|Publication number||US7088868 B1|
|Application number||US 10/070,701|
|Publication date||Aug 8, 2006|
|Filing date||Sep 7, 2000|
|Priority date||Sep 8, 1999|
|Also published as||WO2001018973A1|
|Publication number||070701, 10070701, PCT/2000/1744, PCT/SE/0/001744, PCT/SE/0/01744, PCT/SE/2000/001744, PCT/SE/2000/01744, PCT/SE0/001744, PCT/SE0/01744, PCT/SE0001744, PCT/SE001744, PCT/SE2000/001744, PCT/SE2000/01744, PCT/SE2000001744, PCT/SE200001744, US 7088868 B1, US 7088868B1, US-B1-7088868, US7088868 B1, US7088868B1|
|Original Assignee||St. Jude Medical Ab|
|Export Citation||BiBTeX, EndNote, RefMan|
|Patent Citations (4), Non-Patent Citations (2), Referenced by (4), Classifications (7), Legal Events (3)|
|External Links: USPTO, USPTO Assignment, Espacenet|
1. Field of the Invention
The present invention relates generally to a coding scheme and apparatus for the compression and decompression of data. It is particularly directed to the compression of signals that exhibit so-called memory, where a portion of a signal depends on the value of a preceding portion. The invention has particular application to medical systems, such as implantable pacemaker devices, which have limited memory but require the storage of large quantities of data.
2. Description of the Prior Art
Medical systems for monitoring physiological functions are becoming more complex as the need for diagnostic applications increases. In particular there is a need for intracardial detection systems and pacemaker systems capable of storing ever increasing numbers of signals, such as electrocardiogram signals (EGG and IEGM), pressure signals and bioimpedence signals or the like, of ever increasing length. However, the available memory space for data storage is often restricted, particularly in implanted pacemaker systems. Perhaps more importantly in implanted systems, the amount of data that may be collected is also restricted by the transmission capacity of a telemetry link between an implanted device and its programmer or other external control device. For example, a defibrillator today typically requires a transmission time of up to 40 minutes for downloading to its controller all the data that can be collected. If the required quantities of data are to be made available for processing, this data must be compressed.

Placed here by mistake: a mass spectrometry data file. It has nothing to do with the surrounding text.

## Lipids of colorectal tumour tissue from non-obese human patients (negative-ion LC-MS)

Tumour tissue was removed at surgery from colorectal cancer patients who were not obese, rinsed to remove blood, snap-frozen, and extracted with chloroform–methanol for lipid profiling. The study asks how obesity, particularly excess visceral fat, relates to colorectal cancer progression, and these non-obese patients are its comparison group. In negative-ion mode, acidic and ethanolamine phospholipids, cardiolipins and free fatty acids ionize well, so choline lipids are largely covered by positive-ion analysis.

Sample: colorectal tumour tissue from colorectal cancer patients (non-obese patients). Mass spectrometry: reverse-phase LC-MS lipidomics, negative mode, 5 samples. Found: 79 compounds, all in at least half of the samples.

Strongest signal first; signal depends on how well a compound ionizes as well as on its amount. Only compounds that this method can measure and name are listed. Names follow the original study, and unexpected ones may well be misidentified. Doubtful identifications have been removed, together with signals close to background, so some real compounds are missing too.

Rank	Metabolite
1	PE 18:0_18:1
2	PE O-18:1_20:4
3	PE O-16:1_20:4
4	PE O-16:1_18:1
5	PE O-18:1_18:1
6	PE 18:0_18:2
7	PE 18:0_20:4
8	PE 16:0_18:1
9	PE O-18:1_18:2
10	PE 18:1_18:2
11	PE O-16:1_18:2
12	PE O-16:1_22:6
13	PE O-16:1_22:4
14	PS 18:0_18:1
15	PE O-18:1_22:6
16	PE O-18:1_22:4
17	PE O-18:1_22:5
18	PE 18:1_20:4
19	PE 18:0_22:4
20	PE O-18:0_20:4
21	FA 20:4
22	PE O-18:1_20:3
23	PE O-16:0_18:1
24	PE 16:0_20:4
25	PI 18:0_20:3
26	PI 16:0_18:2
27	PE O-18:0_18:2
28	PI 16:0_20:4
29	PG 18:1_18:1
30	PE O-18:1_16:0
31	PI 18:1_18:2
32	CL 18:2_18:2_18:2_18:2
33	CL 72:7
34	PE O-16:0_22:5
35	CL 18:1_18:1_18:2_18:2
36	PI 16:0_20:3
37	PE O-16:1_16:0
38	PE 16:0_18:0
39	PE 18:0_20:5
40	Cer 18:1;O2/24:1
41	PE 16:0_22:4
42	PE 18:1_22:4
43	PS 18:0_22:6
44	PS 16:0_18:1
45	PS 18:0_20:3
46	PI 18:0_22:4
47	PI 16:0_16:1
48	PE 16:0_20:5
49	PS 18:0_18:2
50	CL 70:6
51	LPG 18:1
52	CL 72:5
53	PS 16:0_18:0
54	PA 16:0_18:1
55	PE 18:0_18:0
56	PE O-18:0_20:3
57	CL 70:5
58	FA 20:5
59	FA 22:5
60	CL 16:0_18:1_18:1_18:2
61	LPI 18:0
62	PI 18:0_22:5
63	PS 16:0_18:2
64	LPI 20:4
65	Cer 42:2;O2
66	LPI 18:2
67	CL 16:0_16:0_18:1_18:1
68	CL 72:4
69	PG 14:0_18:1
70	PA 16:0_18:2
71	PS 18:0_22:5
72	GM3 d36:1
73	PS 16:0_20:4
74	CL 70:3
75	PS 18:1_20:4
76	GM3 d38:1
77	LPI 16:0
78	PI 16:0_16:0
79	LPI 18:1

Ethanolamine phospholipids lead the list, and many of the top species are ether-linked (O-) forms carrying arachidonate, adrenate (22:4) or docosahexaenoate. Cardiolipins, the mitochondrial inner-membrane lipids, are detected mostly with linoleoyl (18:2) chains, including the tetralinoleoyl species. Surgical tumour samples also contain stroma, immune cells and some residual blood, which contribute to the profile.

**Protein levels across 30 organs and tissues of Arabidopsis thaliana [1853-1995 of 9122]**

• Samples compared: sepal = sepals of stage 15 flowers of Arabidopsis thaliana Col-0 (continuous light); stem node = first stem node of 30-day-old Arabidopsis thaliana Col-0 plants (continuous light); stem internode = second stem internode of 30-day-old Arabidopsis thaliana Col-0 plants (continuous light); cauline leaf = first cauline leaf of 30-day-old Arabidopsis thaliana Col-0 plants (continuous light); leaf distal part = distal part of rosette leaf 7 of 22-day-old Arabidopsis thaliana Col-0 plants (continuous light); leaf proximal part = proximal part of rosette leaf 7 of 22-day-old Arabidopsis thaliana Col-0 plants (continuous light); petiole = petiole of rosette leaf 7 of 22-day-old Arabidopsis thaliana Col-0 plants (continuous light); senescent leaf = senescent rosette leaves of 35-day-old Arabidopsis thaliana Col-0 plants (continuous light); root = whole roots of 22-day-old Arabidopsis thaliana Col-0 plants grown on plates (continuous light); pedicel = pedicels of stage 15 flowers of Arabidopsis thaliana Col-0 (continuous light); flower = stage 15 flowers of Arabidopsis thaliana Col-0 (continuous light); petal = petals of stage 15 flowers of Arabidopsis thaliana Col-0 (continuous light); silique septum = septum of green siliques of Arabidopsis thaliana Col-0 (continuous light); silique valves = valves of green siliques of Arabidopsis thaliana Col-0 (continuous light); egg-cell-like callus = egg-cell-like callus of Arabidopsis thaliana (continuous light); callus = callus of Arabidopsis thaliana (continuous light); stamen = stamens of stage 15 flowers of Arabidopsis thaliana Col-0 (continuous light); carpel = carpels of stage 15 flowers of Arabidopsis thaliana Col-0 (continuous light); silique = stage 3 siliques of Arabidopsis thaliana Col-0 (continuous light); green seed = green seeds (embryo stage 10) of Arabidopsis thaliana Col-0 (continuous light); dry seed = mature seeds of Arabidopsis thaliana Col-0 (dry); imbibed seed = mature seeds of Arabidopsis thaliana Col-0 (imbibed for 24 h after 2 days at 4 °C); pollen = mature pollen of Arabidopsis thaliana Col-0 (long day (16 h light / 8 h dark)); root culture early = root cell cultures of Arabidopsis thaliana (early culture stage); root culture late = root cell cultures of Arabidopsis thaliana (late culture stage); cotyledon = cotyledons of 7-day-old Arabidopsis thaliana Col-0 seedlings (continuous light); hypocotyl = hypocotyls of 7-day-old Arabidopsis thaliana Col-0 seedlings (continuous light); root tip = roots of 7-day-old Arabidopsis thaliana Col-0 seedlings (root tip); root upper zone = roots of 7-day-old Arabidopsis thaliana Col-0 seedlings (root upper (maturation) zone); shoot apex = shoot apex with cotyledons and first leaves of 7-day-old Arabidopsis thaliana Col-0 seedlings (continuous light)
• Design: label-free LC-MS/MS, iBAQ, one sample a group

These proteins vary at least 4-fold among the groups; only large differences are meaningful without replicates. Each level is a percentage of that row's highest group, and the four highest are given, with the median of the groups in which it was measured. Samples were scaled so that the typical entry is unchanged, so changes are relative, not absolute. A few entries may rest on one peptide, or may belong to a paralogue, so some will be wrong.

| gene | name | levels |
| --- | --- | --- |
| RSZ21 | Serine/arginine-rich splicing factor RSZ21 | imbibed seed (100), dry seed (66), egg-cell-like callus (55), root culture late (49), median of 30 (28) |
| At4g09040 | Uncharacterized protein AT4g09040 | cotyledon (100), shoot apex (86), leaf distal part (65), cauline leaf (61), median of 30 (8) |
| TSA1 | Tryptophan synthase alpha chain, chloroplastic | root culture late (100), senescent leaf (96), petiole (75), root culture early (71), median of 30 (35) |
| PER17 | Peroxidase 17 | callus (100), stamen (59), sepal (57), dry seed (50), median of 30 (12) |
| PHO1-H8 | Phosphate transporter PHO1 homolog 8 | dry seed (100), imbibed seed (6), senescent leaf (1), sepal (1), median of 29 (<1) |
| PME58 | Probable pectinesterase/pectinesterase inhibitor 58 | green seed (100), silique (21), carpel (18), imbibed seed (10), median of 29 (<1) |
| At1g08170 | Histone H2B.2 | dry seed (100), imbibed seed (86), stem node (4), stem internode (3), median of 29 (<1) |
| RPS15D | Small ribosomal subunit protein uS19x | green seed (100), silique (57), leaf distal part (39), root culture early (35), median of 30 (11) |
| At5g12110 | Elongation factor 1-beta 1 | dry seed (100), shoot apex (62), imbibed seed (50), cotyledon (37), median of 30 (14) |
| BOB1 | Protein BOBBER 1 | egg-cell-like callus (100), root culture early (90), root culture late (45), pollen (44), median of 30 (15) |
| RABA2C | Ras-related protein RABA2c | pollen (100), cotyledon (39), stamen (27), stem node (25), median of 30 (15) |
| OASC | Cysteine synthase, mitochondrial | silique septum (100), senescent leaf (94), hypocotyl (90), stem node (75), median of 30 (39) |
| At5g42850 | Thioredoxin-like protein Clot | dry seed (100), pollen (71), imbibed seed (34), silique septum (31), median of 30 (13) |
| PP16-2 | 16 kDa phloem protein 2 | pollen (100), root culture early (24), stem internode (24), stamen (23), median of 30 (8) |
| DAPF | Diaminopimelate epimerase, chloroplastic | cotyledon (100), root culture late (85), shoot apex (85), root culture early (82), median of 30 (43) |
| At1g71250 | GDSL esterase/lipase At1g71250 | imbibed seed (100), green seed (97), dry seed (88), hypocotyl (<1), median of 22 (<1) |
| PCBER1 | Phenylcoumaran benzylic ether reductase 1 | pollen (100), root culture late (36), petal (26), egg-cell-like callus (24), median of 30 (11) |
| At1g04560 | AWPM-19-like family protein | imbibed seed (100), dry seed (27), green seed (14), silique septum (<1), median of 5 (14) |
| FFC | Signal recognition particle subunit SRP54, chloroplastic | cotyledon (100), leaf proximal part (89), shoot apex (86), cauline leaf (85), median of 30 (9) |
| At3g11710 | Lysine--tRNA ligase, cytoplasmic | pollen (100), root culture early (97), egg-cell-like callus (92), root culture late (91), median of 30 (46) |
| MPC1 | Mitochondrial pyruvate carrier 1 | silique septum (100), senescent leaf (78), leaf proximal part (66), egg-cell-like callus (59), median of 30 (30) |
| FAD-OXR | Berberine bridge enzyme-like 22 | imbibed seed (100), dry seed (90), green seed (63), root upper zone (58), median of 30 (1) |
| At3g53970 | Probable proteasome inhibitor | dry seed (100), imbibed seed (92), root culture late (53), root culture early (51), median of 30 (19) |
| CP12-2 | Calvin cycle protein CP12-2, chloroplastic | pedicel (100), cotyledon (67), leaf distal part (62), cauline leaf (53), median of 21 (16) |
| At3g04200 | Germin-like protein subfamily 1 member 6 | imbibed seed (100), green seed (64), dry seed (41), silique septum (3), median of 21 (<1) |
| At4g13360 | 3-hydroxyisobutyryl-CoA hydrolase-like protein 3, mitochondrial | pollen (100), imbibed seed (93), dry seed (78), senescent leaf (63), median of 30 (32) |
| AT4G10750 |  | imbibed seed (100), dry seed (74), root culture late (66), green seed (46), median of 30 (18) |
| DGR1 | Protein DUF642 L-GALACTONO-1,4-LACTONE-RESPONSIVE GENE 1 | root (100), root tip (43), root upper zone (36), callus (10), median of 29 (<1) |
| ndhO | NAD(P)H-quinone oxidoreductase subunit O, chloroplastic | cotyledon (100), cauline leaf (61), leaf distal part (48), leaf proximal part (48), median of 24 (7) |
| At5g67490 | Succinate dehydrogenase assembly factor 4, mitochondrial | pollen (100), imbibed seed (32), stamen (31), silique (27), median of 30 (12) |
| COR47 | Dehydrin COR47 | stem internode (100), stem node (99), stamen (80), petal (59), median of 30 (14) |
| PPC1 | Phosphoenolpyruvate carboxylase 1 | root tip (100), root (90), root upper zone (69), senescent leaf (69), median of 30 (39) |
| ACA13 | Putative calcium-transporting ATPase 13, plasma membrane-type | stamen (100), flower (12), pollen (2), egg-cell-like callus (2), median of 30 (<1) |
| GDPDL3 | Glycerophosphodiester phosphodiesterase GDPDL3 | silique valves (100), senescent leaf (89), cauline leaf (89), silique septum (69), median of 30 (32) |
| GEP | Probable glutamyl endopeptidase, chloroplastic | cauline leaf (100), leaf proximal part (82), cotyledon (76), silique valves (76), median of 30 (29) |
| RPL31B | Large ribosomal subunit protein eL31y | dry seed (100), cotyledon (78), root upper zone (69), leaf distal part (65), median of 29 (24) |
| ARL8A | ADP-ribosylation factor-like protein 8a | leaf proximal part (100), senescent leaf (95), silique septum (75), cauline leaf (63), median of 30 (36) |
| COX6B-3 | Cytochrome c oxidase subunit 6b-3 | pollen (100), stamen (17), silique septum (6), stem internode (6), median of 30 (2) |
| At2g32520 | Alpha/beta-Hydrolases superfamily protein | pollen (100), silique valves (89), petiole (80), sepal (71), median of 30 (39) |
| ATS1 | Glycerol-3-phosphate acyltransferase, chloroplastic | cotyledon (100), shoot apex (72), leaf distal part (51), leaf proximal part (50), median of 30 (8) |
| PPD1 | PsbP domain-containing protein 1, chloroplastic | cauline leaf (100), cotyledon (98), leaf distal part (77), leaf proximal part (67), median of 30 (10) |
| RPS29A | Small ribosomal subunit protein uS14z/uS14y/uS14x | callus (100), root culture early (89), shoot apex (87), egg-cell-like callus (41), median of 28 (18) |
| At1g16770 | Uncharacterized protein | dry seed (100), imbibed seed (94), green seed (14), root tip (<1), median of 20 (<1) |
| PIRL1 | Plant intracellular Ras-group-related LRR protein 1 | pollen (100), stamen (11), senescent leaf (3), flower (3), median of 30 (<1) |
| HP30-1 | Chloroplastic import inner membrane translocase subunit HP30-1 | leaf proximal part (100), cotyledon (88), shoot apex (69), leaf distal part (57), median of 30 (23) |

Data compression can generally be divided into two forms. A first form is based on viewing a signal as a mathematical function and observing and utilizing characteristics of this function to compress data. The second form utilizes coding theory and is based on the statistics of multiple discrete signal levels, or symbols, occurring in a signal.
A conventional algorithm working according to this latter principle is the Tunstall code. This code maps variable-length symbol segments of an input signal into fixed-length codewords. Since the codeword length is fixed, the number of codewords n is known in advance. The object is to assign codewords to symbol segments that occur with approximately equal probability. The procedure begins with a set of symbol segments consisting of each of the individual symbols occurring in the input signal, such as m symbols in total. The most probable symbol is then removed from the set and replaced by m new segments, each of which is the removed symbol suffixed by one of the m input symbols. This procedure continues until the number of symbol segments, Manager, in the set is equal to the number of codewords, n. The codewords are then assigned to the symbol segments.
An example of Tunstall encoding is illustrated in
A problem associated with Tunstall encoding is that signals containing a large number of different symbols, for instance a large number of discrete signal levels, require a very large number of codewords. For example, in a pacemaker system, a typical electrogram or IEGM signal is represented by S bits sampled at 512 Hz. The number of symbols in this signal is thus 256. A Tunstall codebook for this signal would have to contain at least 256 codewords just to cover the different individual symbols. In order to obtain compression of the signal, the branches must be expanded further which adds a further 256 codewords per branch. The Tunstall code is a general-purpose data compression algorithm and is not adapted to special classes of data. In particular it is not effective when applied to signals which exhibit memory. Typically, many of the signals monitored by medical systems, and cardiac pacers in particular, exhibit some memory, one example being the IEGM signal. The use of Tunstall encoding for processing sampled data in medical systems, and specifically implanted systems, is thus limited.
It is an object of the present invention to provide a coding method and apparatus that allows a signal exhibiting memory to be compressed and decompressed efficiently and without distortion.
The above object is achieved in accordance with the present invention in a data coding method for converting a signal containing a plurality of symbols into codeword, and an apparatus and software product for implementing the method, including the steps of: establishing a set of codewords, monitoring a data signal and determining the most frequently occurring symbols and/or sequences of symbols containing at least two symbols, allocating one codeword to each of the most frequently occurring of said symbols and/or symbol sequences.
According to a further aspect, the invention provides a data compression method for compressing a data signal containing a plurality of symbols, including: converting the most frequently occurring symbols and/or symbol sequences into codewords, supplementing the remaining symbols with at least one codeword indicative of no compression.